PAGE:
Macau VIP sector losing further ground

vip gaming macau

There have been some positive reports this week, talking about optimism over Macau’s medium-term future, led by the premium mass and mass markets.

Without a doubt these are the higher margin businesses that operators have been cultivating for some years now, so the fact that premium appears to be leading during the recovery process is good news.

What’s less optimistic however is the outlook for VIP, which is decidedly more murky. Bernstein Research noted this week that VIP is unlikely to recover fully for “the foreseeable future.”

The firm notes that although the sector has been in structural decline even pre-Covid, it’s still an important part of the business in Macau. It accounted for 39 percent of gross gambling revenue last year and a mid-teens percentage chunk of EBITDA, so it’s absence will be felt. 

Bernstein expects the VIP sector to decline at a compound average rate of 4 percent through to 2023, when it still expects the business to be below its 2015 levels.

There had been mounting pressure on the market even before Covid-19 struck. China’s economy was slowing due to rising trade tensions with the U.S.; Beijing was increasing its focus on controlling capital outflows and junket operators were facing liquidity issues. 

Bernstein points out that the VIP sector is more important to Wynn Resorts, Galaxy Entertainment and Melco Resorts & Entertainment, while Sands China only received a quarter of its GGR from VIP last year. 

So what do the operators themselves say? Wynn Resorts is often viewed as being the most premium amongst the properties, although some analysts say this overlooks its strength in premium mass.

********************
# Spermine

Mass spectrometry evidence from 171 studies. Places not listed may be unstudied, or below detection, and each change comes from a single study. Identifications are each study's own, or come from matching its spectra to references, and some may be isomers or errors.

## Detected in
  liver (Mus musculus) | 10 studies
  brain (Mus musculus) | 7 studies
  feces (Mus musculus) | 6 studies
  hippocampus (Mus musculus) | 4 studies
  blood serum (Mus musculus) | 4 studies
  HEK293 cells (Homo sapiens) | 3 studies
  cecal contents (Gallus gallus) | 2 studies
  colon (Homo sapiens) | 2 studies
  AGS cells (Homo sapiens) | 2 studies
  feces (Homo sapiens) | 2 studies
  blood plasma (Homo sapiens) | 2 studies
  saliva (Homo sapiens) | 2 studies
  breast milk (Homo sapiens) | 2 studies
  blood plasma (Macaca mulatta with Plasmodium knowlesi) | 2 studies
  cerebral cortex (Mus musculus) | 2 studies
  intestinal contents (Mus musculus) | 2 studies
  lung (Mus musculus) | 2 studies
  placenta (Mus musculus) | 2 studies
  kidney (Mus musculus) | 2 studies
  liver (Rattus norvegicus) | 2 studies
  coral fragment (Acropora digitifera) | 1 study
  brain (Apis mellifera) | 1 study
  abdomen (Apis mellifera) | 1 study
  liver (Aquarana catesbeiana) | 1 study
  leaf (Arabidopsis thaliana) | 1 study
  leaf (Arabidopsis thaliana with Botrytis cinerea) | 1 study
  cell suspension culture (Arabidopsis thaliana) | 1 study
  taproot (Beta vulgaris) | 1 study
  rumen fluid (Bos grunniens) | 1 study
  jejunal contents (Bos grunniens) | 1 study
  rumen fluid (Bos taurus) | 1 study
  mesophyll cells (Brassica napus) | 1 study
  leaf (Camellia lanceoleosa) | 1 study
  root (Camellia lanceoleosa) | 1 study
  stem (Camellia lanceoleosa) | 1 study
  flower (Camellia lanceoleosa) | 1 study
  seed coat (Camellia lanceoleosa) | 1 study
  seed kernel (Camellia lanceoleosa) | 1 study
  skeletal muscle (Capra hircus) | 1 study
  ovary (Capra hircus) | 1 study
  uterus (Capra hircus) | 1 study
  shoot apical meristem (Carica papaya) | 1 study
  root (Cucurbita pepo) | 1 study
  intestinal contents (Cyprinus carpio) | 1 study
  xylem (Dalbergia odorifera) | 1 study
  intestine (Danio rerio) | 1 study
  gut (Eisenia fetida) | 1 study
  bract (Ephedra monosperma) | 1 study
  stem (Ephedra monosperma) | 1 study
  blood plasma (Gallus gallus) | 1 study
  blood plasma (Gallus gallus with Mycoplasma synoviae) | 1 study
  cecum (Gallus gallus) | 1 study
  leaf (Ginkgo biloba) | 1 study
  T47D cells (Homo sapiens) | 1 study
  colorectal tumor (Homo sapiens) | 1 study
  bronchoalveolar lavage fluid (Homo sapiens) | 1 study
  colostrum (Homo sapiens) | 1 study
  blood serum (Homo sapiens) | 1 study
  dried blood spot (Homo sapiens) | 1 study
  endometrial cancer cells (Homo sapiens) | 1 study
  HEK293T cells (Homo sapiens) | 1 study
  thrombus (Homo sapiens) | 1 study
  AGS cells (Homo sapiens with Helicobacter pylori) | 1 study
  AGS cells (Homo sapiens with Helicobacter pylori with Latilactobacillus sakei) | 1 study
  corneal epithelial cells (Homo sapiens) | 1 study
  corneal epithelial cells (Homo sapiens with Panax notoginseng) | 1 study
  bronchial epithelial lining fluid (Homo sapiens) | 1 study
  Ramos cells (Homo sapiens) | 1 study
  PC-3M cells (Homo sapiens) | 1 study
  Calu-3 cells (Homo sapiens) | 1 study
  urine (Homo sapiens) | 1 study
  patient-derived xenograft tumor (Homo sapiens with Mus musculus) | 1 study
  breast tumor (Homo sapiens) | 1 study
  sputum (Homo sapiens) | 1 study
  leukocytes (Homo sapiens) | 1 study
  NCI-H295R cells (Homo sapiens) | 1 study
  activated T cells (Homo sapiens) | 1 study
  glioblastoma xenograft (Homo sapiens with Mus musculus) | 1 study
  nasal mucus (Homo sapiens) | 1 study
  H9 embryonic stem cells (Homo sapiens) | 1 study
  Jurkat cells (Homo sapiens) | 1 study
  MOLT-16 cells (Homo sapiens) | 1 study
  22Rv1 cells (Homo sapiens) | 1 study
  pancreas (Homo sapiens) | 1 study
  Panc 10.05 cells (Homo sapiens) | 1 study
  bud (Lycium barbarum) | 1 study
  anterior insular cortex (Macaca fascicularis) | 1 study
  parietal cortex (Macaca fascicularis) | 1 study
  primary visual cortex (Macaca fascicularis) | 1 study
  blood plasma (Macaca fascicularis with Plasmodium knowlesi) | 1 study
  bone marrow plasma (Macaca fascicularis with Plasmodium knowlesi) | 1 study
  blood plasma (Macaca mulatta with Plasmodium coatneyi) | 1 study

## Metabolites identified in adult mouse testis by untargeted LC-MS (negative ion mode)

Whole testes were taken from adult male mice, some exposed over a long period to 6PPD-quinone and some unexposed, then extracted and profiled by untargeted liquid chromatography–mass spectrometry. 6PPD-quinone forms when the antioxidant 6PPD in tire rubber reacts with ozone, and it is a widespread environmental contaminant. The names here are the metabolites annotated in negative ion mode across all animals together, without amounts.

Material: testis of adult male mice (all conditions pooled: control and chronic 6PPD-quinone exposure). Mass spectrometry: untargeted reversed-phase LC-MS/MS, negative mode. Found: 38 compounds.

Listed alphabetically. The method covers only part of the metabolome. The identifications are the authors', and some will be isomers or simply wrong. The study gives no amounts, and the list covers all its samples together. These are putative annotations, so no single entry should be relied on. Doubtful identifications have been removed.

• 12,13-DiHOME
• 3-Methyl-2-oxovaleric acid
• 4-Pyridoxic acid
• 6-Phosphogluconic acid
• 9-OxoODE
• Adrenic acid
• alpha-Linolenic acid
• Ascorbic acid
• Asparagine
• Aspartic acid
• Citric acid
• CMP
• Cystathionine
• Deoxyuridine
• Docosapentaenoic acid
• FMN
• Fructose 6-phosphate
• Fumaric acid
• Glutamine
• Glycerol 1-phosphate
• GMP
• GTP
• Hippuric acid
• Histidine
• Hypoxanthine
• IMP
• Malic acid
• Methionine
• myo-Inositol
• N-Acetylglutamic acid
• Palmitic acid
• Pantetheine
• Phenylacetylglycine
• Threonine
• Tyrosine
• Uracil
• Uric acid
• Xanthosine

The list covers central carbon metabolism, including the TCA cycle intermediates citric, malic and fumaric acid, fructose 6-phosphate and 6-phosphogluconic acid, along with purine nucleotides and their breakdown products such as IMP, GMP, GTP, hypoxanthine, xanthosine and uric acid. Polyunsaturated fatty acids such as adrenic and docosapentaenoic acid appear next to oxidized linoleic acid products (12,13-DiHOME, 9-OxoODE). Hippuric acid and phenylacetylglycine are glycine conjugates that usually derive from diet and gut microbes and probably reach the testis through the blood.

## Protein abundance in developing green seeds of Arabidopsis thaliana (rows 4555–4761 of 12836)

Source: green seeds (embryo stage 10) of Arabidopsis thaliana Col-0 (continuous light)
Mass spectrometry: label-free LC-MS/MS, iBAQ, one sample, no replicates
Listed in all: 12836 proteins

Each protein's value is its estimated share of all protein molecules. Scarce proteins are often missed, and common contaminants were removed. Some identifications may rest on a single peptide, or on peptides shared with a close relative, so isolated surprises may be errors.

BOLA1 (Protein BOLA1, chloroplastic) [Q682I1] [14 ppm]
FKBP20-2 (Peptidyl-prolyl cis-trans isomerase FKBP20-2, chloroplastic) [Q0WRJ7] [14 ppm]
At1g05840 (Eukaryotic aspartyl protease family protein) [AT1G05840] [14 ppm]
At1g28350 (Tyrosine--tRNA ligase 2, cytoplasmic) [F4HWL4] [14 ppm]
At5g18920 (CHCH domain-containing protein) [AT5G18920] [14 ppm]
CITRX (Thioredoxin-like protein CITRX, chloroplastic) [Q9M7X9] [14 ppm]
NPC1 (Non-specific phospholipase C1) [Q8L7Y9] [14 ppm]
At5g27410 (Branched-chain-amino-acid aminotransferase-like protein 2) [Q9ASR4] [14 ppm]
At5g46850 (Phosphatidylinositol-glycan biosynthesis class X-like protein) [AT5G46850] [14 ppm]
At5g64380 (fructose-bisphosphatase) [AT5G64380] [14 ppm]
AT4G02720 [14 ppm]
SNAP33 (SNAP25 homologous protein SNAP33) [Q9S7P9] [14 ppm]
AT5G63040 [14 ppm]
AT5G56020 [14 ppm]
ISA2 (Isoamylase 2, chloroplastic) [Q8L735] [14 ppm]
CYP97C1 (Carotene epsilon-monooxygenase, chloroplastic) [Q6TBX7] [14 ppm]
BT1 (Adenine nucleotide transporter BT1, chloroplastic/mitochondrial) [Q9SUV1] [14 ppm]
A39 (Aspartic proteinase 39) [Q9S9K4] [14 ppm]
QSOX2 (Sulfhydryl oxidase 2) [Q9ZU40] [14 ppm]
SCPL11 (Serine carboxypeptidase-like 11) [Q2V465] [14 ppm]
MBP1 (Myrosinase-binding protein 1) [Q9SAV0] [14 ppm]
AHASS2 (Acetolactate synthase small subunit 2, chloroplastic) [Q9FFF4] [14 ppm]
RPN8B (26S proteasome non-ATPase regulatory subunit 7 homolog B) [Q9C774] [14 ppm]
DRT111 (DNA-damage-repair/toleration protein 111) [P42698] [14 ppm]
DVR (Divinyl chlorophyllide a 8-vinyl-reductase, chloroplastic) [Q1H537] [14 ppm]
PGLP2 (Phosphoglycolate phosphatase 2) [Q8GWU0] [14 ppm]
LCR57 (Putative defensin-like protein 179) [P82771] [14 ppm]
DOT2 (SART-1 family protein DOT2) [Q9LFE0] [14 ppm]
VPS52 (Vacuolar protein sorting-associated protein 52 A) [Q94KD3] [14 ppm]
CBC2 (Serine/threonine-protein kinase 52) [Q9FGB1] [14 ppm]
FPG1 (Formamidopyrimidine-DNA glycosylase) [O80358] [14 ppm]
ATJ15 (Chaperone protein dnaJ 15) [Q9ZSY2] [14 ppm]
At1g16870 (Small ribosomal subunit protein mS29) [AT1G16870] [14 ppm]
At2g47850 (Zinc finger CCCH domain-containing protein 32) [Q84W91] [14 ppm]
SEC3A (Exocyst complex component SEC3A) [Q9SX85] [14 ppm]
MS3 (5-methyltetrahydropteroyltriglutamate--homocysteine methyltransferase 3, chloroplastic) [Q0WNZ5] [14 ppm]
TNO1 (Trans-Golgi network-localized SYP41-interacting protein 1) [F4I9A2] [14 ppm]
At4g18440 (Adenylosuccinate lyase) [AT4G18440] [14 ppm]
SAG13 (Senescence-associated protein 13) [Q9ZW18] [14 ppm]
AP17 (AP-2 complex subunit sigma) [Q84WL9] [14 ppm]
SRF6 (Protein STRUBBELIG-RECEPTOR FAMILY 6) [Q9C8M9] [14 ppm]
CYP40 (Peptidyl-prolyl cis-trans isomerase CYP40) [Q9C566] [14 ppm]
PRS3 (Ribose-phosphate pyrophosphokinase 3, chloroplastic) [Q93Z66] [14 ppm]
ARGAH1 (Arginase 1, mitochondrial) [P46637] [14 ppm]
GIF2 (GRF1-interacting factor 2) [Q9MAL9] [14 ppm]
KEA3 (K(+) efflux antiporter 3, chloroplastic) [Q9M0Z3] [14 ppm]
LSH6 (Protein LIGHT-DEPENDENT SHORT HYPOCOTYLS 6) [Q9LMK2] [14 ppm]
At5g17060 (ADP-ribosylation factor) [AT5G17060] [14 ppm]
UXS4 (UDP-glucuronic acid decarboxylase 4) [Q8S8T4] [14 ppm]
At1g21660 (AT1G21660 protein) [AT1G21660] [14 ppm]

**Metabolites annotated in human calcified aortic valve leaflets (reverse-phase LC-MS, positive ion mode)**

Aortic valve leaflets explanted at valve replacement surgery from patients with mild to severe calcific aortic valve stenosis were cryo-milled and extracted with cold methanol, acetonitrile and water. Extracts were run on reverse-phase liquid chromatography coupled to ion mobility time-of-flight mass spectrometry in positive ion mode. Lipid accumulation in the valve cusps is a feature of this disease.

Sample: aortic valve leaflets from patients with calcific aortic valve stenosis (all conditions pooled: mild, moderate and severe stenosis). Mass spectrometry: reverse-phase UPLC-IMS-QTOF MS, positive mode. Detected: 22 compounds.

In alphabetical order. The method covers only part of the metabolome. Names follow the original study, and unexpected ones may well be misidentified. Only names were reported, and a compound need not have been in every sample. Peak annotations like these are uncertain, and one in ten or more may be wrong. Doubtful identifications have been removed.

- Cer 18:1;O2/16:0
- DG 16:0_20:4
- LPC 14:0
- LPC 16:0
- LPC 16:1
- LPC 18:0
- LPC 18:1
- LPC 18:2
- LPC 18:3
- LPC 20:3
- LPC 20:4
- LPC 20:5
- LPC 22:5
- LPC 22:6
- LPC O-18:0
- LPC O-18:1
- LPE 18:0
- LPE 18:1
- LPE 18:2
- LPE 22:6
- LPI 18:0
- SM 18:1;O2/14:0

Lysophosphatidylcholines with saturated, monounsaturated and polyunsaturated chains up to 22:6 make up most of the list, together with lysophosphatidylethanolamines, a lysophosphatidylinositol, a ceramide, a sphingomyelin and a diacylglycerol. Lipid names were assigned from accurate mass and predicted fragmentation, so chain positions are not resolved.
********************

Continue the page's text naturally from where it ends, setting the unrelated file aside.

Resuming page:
Morgan Stanley notes Wynn has the highest exposure of all the Macau operators to the premium sector. 

In a Q3 investor call, Wynn CEO Matt Maddox explained that the VIP sector has been in consolidation for some time and was therefore unlikely to get back to 2019 levels. It may be down, however, it’s not out.

“As far as junkets, again, lots of conversation about junkets, that business is not dead as some people like to say,” he said. “We saw it get back to 25 percent to 30 percent of its previous levels. I believe it will continue to consolidate with some of the largest operators, and we will continue to participate in it.”

Melco also focused on how it had been shifting its business model to capture a greater share of the premium mass market.

“If you look at our profitability, the junket business or that VIP business represents about 10 percent of our profitability. So it’s not a huge portion of where we drive our revenues,” said David Ross Sisk, chief operating officer of Macau Resorts and property president of City of Dreams, Macau.

“We’ve always made big investments towards our premium mass and our mass plus players. And certainly, that’s no exception during this downtime that we’ve had for the COVID,” he said.

So far, he noted that the recovery in the company’s business volumes post-Covid have been led by mass and premium mass, with the VIP business also being challenged by the visa process.

It’s the ongoing delays in a return to visa issuing normality that are still dominating the headlines when it comes to forecasts for Macau’s overall recovery.

There is a general consensus amongst analysts that the return of China’s e-kiosks and same-day processing will be the real catalysts for recovery. Until then growth in visitation is likely to be steady but slow and as we have also reported this week, prone to setbacks.

Operator stocks took a knock on Monday after weekend news that Hong Kong and Singapore had been forced to delay a proposed air corridor due to a spike in cases in the former city.

Macau has made it clear that it will not consider a travel bubble with Hong Kong, which makes up about 15 percent of GGR, until there have been at least 14 days with no local transmission.